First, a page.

3) Before making any boxes, try to make a case like a notepad cover;

4) Repeat the process for any other synthetic fabric you have fall in love in the fabric store, not all fabrics will react the same.

Then, it’s time to see what is different in the process of making a fabric notepad cover covered with synthetic fabrics that are basically made out of polyester.

If you want to see the complete process of making this notepad cover using cotton fabric and paper, here is my video showing this project. What you will see below is the same process, but I will make it all covered in the same synthetic fabric outside.

So, let's see the process:

To use the synthetic fabric for cartonnage projects, my first suggestion is layering it with a piece of paper. In simple words, first of all, you will be gluing a piece of thin paper on the back of your synthetic fabric. I like to use construction paper, but you can use other kind of thin paper for that, even copy paper. Check craft stores, you will find some options of white papers in rolls. So, in the first picture below, I just put the pieces of cardboard I will be using to make my project on top of the white paper and cut the paper about 1” bigger all around – you will not glue the cardboard there, you are only using the pieces as a template to cut your paper the right size. Then, cut your fabric a little bigger than that piece of paper you just cut. After that, apply glue all the way on the paper piece (thin layer all around - be quick as the glue can dry. If it's a big piece of paper, then, see later in this post how to proceed). Then, glue that piece of paper on the wrong side of your fabric, and smooth very well with your hands to make sure it's all well glued.

Once you have your fabric backed with paper, it's time to start making your project, in this case the notepad cover (that could also be the cover of one hinged lid box!). Apply glue to the cardboard pieces and glue them on the paper that is the back of your fabric. Follow the sequence of the required project you are making. In this case, I use 6mm spacer between the pieces of the cover and the spine. Then, it's important that you trim around leaving no more than 3/4" (most important, having only the fabric that is paper backed around). Then, cut the four corners using the corner miter tool and then, when you are gluing the edges over the cardboard, it's better applying the glue to the paper on the edges, instead of doing it to the cardboard (see the pictures below).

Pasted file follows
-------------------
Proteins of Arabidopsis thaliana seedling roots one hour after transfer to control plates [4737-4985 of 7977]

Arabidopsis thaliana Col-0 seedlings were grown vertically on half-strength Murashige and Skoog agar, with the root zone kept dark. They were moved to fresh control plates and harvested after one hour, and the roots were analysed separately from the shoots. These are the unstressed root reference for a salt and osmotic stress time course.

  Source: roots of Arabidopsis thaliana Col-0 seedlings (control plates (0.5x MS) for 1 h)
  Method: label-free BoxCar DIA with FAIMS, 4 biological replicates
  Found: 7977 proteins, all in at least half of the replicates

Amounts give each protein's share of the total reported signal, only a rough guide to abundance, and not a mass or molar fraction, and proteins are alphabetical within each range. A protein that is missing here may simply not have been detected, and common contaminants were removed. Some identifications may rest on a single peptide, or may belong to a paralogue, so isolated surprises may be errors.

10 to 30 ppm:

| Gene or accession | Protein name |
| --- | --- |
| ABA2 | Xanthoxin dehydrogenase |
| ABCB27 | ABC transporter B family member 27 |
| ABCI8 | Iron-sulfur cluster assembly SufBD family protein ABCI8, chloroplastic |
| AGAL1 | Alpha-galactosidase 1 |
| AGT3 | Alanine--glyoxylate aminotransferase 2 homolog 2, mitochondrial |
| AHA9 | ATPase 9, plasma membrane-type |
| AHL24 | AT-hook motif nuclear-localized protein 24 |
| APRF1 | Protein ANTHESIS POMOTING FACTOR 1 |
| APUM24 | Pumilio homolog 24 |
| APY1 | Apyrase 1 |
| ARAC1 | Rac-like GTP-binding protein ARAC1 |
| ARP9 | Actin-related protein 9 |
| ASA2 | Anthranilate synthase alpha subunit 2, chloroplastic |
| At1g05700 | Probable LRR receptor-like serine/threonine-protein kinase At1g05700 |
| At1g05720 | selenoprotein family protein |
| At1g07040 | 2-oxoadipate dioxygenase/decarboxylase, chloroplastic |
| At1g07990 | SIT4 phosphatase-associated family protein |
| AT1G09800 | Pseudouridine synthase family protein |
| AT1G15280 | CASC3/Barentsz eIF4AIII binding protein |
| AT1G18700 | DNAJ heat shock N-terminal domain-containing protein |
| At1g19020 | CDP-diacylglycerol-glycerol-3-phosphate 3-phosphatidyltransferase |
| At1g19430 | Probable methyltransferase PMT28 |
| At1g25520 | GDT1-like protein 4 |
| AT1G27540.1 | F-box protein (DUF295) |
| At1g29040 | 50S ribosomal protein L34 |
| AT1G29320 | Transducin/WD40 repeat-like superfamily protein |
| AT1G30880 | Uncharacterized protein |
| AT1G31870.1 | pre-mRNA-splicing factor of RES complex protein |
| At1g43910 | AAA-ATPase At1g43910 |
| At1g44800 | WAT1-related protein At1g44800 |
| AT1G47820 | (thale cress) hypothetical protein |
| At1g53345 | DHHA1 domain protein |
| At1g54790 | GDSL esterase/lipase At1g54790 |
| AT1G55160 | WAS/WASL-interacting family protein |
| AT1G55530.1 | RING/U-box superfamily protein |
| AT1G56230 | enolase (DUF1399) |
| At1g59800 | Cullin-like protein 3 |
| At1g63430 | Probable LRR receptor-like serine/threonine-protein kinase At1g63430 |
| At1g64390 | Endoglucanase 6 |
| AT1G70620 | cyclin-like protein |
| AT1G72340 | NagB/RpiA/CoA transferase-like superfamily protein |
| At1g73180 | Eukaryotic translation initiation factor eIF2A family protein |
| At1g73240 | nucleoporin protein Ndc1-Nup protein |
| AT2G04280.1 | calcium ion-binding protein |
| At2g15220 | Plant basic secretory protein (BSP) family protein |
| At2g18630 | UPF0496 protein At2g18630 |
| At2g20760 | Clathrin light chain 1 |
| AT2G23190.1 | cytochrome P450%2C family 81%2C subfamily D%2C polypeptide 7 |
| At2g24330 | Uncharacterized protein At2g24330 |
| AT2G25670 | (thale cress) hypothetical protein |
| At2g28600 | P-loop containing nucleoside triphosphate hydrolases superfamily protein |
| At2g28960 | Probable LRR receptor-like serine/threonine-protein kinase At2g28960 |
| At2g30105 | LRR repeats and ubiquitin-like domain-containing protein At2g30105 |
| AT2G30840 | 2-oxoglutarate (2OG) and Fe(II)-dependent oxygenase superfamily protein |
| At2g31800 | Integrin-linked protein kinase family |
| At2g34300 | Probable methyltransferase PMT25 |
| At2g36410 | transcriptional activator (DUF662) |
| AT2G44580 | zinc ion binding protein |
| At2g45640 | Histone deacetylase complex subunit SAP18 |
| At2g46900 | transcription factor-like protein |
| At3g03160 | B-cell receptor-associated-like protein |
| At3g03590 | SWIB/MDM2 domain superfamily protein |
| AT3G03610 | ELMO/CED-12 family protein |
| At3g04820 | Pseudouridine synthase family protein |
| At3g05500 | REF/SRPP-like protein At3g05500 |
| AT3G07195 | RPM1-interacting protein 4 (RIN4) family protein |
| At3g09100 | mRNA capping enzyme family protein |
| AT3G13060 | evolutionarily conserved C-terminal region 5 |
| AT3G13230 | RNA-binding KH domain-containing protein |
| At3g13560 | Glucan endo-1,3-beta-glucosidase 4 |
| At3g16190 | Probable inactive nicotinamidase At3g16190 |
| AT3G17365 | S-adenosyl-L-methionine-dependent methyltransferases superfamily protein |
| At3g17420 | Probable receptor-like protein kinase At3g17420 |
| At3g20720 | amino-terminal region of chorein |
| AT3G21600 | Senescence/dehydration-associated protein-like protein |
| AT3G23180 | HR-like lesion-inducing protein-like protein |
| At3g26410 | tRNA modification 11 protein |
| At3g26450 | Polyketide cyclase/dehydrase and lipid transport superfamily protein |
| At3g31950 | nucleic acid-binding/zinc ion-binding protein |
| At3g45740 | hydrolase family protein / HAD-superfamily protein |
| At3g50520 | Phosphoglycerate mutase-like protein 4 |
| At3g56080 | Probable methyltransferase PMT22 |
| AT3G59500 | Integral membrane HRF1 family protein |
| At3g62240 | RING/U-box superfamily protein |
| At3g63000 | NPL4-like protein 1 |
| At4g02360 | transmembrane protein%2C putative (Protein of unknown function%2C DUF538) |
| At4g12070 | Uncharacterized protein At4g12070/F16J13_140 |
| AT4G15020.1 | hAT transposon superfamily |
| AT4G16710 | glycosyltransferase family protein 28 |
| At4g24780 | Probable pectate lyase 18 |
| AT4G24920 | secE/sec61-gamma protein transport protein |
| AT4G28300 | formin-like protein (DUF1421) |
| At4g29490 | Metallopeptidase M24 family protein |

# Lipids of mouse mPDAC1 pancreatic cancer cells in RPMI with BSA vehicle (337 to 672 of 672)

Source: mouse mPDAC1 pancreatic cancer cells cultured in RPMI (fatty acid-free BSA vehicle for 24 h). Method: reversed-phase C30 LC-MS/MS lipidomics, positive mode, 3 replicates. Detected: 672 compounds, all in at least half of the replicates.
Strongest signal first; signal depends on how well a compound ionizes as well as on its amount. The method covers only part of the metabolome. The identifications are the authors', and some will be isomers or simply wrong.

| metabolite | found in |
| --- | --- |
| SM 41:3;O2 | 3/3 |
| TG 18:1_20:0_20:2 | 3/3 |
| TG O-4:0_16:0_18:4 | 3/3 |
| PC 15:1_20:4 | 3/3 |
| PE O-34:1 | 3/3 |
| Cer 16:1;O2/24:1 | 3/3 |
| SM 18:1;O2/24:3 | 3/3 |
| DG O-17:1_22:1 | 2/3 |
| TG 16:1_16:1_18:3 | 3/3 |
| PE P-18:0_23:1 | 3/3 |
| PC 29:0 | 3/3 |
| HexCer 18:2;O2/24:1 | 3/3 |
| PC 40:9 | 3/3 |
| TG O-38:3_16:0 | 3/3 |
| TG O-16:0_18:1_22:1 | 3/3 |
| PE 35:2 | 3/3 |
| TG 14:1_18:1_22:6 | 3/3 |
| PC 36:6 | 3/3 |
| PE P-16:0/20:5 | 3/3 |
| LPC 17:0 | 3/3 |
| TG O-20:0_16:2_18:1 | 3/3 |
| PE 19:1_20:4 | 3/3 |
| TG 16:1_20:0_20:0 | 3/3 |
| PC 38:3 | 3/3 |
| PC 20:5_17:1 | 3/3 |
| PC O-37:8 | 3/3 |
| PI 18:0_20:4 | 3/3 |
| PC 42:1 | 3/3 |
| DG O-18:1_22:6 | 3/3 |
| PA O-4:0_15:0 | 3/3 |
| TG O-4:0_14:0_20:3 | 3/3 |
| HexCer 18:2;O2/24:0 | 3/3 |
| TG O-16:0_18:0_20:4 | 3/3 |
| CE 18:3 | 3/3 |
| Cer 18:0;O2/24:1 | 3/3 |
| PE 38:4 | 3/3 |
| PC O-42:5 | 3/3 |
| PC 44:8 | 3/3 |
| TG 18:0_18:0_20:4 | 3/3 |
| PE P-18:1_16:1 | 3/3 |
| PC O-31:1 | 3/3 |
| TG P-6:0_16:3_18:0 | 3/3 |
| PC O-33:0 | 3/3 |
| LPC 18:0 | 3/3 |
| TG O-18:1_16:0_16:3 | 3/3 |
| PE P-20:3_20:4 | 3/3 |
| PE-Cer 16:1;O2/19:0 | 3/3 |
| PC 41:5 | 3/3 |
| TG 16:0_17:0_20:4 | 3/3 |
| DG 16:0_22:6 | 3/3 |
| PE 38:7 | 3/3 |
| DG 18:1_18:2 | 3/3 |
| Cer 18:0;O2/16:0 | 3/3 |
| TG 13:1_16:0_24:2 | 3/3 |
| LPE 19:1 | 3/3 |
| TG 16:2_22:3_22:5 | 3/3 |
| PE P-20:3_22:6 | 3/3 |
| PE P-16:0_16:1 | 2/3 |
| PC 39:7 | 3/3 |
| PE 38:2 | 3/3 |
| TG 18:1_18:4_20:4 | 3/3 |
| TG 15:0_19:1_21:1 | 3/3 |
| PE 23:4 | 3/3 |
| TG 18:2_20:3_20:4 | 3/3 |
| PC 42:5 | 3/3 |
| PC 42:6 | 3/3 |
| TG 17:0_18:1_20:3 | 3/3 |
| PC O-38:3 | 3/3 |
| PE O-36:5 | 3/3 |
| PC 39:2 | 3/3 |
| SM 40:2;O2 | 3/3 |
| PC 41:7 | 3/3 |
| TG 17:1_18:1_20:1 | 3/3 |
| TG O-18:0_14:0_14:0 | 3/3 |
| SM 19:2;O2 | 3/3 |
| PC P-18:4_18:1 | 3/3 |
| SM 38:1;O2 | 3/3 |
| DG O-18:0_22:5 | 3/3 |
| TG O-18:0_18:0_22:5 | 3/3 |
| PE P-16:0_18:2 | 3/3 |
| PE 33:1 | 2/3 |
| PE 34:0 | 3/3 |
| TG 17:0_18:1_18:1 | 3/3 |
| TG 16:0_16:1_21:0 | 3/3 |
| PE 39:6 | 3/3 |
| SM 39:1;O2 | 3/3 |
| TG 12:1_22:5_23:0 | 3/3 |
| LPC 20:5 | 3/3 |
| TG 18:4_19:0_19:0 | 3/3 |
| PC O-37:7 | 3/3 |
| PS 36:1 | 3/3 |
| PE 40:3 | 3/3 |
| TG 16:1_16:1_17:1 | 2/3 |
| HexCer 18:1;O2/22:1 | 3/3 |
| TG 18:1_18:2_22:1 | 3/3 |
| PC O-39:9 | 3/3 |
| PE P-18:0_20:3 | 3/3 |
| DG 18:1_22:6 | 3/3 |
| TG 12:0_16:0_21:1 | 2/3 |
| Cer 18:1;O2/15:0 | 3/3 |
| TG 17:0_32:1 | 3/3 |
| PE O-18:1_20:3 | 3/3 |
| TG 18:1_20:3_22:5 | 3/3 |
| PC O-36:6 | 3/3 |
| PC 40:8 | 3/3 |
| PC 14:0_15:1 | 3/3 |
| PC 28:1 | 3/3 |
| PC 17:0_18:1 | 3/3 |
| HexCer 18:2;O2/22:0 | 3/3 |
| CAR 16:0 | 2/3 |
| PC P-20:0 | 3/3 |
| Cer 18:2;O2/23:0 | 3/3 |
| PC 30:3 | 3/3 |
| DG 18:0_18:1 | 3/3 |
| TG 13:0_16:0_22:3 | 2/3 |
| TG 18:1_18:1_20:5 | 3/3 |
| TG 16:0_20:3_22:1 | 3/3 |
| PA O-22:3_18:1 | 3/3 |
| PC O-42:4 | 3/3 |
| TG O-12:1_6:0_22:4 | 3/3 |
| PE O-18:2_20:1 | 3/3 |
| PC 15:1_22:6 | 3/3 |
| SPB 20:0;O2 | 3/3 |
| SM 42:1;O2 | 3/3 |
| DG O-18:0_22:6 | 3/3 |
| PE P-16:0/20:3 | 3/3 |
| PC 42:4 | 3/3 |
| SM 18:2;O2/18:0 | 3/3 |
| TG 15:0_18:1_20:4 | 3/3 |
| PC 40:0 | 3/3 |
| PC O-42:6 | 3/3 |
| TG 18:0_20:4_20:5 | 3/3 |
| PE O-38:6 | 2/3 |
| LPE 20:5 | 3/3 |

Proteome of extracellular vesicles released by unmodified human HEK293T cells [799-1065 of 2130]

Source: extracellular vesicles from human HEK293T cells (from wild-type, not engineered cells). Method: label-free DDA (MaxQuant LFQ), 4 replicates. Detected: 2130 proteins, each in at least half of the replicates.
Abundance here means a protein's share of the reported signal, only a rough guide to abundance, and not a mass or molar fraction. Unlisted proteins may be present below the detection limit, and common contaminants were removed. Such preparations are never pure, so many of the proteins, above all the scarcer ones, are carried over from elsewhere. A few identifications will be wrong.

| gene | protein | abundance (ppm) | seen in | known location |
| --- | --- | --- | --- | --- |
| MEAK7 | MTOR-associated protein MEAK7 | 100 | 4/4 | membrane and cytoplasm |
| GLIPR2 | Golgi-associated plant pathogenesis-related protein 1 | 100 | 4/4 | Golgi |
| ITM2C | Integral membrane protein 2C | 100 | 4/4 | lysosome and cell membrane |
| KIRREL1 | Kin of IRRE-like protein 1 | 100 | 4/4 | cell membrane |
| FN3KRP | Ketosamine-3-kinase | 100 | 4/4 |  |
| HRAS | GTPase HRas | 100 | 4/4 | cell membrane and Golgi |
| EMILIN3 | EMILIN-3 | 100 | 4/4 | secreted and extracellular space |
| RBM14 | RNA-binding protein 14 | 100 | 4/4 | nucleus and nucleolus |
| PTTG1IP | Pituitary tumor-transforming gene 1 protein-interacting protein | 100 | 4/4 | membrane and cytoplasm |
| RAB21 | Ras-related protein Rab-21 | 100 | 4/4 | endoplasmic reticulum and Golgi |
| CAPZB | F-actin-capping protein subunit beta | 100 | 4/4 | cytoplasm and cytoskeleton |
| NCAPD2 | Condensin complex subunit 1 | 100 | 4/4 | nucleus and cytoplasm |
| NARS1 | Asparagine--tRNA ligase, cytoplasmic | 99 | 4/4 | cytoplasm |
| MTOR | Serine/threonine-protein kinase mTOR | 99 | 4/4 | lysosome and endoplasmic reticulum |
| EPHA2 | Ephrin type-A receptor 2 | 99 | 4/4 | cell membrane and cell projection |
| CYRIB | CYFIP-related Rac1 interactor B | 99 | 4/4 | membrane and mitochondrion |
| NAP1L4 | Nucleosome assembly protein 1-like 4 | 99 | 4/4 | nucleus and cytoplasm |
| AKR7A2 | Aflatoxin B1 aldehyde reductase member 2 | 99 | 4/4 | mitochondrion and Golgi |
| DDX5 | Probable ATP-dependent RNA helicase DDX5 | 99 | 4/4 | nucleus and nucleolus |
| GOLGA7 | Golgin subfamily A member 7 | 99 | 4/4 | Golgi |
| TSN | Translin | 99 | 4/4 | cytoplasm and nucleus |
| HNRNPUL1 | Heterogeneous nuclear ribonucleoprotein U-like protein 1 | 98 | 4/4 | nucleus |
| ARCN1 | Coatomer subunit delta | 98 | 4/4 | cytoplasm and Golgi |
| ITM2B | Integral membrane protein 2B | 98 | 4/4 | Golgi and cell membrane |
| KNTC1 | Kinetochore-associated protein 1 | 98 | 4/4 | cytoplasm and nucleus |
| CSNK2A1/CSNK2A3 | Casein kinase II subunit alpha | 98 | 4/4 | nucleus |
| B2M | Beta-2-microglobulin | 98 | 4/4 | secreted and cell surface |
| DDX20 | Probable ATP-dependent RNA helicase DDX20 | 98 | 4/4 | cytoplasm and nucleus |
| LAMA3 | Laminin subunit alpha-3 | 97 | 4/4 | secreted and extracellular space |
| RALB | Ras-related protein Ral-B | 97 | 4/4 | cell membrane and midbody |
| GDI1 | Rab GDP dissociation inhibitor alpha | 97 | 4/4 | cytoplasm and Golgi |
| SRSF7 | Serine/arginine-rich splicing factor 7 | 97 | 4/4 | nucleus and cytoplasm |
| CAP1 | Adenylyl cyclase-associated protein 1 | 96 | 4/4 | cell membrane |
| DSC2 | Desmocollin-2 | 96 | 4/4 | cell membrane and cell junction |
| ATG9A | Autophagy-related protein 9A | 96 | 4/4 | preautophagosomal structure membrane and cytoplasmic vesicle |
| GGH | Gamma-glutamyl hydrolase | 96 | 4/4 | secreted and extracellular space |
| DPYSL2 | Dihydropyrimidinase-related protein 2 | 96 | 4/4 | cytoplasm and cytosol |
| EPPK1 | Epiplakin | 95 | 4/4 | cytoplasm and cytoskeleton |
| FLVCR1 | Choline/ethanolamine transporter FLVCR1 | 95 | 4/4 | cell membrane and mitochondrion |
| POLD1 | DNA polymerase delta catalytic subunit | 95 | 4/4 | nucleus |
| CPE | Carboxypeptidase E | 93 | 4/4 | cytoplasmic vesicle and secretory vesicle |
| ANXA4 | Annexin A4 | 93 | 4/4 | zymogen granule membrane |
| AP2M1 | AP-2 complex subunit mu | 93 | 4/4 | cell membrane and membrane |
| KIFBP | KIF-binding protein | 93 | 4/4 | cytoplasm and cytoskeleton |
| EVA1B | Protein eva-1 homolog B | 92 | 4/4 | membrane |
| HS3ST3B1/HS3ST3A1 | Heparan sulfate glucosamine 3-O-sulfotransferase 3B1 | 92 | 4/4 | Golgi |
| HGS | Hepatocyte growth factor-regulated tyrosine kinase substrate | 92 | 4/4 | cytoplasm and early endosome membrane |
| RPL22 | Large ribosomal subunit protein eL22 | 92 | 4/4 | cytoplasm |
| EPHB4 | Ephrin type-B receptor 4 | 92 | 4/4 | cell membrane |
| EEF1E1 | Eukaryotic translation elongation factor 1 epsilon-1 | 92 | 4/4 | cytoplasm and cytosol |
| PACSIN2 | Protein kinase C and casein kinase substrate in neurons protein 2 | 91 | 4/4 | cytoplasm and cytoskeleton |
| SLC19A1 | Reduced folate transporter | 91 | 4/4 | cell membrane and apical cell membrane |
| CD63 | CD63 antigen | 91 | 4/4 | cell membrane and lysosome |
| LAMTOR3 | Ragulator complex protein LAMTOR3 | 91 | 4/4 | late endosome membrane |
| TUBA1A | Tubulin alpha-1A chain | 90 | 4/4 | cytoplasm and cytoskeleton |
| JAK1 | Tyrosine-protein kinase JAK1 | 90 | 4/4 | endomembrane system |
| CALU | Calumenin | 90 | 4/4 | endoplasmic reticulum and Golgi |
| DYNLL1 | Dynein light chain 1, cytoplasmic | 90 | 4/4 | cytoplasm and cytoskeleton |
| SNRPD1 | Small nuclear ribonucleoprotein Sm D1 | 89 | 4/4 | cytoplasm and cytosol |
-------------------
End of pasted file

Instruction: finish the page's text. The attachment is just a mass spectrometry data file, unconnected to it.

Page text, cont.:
After that, you will need to use a bone folder or a plastic spatula to help you gluing the edges over the chipboard, here you will notice a huge difference from when only using fabric. It will be more difficult to glue, but take your time, press over and you will be able to make it. Same idea for making the inside pieces.

See other projects I made using a similar white fabric. To glue the ribbons and lace, I was very careful, tested first and then using the same glue I was able to glue them to the top of the cover during the process. Some ribbon will mark with glue, so, as I said, test first!

Using faux suede fabric to make fabric boxes and cases

As I said earlier, faux suede is one kind of synthetic fabric that I really like using on my projects. As I made a notepad cover recently I also took a picture of the first step, where I was gluing the paper on the back of the fabric. So, if your piece of paper is big, or if you are afraid that it will dry before you finishing applying the glue and gluing on the back of the fabric, one suggestion is making a "roll" with your fabric, applying the glue in parts and gluing the fabric over also part by part. When one part is well glued, than you apply glue to another section an unroll the fabric over to glue it in the right place, check the pictures below.

Here are some of the projects I have made using faux suede fabric, hope you like them.

That's what I have to share today, lots of other ideas of fabric projects you will find on my online school. Using synthetic fabrics can be either frustrating or very fun! Take your time, test, test, and oh, test one more time! And don't forget to always enjoy the process, it's the JOY OF CARTONNAGE!

If you want to be inspired with more projects and DIY kits, check my website.


I will love to hear from you! See you soon!

Claudia